Sunday Stills

When I did my first Sunday Stills post last week, Strawberry Lane directed me to http://sundaystills.wordpress.com/ where I found that the reason people post Sunday Stills photos is that they’re taking part in a Photography Challenge every week – d’oh!

This week’s challenge is Hallowe’en – how is Hallowe’en celebrated in your part of the world?

Well, I’ve never been in France for Hallowe’en before, but it’s been abundantly clear over the last couple of weeks that they don’t celebrate it at all – or not as we know it, anyway.

No witches or ghouls, no fireworks or bonfires, no peanuts or pumpkin carving (that’s actually an Irish tradition, y’know, we used to carve turnips in bygone days).  No kids in fancy dress, no goody bags, no scary skeleton decorations, no Hallowe’en party games like dunking for coins or apples.

None of that stuff.  Instead of that, La Toussaint (All Saints Day) is a holy day and Public Holiday.

The quintessential symbol of this Holiday is the humble Chrysanthemum – so much so, that the big supermarket in Apt, LeClerc, has this announcement on the doors as you go in :

Arrival of the Chrysanthemums                          Your shop will be closed on Thurs Nov 1st

Apt Market, a colourful affair at the best of times, has gone Chrysanthemum Crazy, with brightly coloured blooms everywhere.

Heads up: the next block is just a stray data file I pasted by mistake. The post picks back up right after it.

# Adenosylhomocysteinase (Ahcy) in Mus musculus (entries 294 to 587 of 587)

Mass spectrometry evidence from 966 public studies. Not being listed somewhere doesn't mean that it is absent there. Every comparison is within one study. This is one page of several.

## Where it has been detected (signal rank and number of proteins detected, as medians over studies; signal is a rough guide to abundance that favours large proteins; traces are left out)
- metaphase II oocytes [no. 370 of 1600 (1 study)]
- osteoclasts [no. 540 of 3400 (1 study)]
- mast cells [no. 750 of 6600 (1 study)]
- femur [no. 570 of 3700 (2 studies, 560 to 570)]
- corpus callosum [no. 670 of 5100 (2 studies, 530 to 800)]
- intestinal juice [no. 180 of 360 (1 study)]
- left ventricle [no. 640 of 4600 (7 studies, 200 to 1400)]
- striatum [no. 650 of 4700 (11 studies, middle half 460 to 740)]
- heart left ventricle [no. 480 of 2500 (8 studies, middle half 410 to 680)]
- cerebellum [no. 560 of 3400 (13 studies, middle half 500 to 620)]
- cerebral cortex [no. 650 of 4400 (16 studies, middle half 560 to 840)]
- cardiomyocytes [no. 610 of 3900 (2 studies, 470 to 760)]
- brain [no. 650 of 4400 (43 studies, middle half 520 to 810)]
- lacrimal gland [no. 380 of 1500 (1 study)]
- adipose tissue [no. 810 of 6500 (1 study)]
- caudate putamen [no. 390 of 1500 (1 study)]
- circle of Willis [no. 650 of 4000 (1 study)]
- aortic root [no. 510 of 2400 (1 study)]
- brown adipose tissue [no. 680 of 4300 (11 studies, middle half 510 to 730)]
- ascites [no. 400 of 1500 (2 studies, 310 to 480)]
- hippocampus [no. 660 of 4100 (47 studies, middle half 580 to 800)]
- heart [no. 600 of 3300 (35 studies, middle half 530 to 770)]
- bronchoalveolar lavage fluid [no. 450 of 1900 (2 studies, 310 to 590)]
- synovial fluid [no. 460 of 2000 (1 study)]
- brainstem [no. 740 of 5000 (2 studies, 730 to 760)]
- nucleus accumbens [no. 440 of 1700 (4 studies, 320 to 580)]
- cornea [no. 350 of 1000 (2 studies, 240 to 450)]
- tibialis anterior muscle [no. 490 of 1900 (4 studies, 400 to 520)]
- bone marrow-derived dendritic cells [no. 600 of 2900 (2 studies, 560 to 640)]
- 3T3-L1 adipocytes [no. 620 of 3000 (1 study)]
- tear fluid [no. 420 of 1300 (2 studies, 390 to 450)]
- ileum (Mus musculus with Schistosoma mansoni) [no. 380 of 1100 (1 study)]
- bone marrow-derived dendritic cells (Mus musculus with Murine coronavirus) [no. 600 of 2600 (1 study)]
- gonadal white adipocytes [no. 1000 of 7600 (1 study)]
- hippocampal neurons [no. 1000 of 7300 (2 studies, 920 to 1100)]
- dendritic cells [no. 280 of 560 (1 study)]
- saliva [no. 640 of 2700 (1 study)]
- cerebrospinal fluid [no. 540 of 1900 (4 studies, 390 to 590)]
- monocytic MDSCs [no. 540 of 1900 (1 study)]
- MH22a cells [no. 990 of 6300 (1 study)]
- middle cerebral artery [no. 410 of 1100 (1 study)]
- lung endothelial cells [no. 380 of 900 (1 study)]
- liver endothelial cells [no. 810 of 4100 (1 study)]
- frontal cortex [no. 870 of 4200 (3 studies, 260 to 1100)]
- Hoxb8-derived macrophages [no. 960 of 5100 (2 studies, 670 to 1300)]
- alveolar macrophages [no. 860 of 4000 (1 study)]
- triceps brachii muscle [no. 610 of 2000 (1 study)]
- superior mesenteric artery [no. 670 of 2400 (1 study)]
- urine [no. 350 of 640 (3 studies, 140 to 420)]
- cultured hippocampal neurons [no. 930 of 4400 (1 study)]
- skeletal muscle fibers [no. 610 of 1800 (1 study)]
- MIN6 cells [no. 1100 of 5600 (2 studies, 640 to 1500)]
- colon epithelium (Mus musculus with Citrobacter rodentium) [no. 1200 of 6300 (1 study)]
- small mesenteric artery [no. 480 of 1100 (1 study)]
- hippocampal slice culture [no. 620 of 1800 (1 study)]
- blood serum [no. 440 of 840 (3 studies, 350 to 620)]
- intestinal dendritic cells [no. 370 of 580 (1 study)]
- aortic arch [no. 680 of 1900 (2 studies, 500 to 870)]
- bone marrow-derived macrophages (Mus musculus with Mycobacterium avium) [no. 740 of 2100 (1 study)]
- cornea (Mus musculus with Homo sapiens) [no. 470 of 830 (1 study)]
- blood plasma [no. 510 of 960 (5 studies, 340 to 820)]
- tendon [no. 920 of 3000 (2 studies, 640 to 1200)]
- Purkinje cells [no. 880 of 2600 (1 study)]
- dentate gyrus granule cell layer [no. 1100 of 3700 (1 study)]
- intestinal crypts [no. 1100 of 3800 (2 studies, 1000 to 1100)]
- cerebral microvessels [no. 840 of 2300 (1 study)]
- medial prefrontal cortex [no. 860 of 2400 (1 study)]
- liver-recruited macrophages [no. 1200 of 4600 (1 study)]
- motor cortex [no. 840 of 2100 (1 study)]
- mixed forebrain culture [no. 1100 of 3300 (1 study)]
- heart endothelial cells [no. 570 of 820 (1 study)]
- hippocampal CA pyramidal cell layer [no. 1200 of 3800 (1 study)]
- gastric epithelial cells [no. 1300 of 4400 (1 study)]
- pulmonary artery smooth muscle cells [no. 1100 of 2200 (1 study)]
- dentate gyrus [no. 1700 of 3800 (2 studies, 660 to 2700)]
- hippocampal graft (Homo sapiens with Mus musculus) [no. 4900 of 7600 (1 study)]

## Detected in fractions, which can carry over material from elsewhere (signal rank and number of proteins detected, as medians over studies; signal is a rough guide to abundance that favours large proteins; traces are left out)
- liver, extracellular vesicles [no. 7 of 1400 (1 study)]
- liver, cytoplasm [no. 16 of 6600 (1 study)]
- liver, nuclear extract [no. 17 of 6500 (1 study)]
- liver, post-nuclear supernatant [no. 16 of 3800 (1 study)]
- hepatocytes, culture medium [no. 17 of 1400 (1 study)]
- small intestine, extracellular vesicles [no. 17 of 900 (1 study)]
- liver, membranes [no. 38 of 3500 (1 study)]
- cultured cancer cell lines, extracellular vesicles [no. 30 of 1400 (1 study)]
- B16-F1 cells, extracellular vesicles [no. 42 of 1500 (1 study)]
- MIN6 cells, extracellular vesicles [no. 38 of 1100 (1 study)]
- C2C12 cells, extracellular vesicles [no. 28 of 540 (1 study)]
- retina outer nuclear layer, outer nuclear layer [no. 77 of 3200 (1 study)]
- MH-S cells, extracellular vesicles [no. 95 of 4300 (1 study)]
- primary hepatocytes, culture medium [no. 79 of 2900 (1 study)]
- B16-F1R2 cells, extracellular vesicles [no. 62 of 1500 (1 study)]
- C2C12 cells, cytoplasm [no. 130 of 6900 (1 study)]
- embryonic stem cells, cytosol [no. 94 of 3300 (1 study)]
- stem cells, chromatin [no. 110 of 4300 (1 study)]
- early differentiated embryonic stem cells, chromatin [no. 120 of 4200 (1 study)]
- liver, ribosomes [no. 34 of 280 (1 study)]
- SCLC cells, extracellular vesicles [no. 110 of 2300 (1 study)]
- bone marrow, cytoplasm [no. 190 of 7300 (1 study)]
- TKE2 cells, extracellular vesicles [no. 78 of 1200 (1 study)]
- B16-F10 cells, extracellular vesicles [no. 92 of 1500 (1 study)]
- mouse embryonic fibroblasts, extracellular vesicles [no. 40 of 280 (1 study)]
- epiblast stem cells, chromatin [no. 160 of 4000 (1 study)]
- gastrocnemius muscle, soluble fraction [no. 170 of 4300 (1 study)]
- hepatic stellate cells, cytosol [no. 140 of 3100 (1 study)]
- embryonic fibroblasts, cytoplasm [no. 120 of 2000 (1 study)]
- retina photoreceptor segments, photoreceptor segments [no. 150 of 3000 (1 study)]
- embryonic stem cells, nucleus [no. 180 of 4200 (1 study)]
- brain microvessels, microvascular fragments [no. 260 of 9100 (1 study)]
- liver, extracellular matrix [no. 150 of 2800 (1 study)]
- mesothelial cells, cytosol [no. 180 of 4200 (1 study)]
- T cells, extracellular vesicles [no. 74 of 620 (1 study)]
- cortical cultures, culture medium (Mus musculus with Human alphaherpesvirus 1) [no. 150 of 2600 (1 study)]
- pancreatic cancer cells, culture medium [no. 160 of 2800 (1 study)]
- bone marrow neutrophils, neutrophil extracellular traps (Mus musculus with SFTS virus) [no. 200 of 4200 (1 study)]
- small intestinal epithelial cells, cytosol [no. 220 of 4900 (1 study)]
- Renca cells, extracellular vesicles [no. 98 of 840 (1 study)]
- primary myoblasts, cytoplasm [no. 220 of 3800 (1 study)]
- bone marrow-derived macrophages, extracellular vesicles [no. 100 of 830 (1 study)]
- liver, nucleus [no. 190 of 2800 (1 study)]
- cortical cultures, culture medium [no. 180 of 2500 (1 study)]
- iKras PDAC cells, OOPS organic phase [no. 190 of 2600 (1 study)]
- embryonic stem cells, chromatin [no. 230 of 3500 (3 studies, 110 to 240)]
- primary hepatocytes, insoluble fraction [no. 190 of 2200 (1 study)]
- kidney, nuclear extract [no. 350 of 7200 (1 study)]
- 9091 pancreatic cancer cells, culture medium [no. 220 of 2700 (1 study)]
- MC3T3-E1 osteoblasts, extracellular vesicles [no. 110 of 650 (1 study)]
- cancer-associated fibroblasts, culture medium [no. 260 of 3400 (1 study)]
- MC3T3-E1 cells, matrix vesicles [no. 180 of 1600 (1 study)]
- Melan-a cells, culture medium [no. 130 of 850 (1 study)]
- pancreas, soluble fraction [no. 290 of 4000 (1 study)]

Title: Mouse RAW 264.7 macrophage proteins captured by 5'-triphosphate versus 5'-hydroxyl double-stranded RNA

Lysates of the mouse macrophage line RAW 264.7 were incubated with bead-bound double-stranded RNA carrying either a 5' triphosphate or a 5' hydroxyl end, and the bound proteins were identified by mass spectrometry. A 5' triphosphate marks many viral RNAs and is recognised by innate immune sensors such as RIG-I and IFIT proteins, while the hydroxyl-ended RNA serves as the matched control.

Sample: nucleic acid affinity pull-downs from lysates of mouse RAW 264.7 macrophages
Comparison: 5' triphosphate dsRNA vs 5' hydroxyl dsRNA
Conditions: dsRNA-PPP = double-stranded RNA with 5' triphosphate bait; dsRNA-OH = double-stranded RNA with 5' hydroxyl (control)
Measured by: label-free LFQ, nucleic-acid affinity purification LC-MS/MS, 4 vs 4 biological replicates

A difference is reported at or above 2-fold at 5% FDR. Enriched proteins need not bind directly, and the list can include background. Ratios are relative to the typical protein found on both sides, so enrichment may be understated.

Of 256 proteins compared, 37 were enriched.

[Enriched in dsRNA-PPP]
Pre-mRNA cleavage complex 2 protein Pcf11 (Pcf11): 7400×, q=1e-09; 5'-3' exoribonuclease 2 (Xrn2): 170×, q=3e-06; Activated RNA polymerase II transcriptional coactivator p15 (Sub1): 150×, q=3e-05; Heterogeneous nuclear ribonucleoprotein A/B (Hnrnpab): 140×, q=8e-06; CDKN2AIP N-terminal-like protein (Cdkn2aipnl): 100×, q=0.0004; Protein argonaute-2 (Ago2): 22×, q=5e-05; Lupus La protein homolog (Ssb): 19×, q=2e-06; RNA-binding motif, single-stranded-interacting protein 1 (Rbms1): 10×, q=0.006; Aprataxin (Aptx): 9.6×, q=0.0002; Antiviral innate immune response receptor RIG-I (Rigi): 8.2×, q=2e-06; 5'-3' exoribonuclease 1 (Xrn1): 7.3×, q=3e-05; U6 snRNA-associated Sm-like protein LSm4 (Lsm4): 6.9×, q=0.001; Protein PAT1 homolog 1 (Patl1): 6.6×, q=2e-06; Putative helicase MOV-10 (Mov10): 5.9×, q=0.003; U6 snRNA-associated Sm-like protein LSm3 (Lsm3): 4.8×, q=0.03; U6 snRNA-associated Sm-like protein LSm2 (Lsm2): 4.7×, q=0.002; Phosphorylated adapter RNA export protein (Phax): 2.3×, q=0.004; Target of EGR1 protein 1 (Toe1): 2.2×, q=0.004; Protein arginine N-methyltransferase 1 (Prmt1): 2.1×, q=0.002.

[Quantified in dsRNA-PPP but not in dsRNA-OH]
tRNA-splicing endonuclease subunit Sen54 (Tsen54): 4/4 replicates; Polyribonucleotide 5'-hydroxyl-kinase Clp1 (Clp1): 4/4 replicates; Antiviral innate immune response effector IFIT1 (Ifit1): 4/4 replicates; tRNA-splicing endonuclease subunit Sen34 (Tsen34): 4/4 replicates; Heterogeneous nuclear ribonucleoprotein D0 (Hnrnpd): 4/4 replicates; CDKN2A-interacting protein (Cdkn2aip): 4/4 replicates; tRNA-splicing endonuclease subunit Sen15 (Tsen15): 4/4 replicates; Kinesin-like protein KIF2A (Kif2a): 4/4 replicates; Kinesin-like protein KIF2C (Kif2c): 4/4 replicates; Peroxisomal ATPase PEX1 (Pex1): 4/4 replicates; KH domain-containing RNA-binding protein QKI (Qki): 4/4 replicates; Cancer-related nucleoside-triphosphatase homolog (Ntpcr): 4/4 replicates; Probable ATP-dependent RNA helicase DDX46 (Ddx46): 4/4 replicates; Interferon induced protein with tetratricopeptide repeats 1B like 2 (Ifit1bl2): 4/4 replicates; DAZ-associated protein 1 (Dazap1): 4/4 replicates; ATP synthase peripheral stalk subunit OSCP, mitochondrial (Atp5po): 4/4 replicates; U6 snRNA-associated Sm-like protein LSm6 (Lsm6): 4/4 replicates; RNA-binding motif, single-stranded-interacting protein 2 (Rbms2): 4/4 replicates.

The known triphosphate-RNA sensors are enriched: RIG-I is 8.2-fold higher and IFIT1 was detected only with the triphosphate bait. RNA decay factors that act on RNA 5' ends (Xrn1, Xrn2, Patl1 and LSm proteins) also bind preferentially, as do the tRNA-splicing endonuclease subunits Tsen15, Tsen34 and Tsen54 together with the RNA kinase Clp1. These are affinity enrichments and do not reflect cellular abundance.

Next Thursday, all of these bright displays will be placed on the graves of loved ones and people will pause a while to remember those they’ve lost.

Yes, it’s different here.

Massive Faux Pas to avoid :  If you’re visiting a French person and want to bring flowers, don’t ever, ever bring Chrystanthemums.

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16 thoughts on “Sunday Stills

  1. Beautiful photos of the flowers and thanks for the inside view of the culture. I much prefer the respect of All Saints Day by honoring past loved ones with flowers. I'm sure the cemeteries will be a beautiful sight.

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  2. Hi Pix, yeah it's a nice tradition. My mother was saying that when she was a child, the churches in Dublin were decorated with Chrysanths for All Saints, too, and they had to visit seven churches on the day to pray for their departed.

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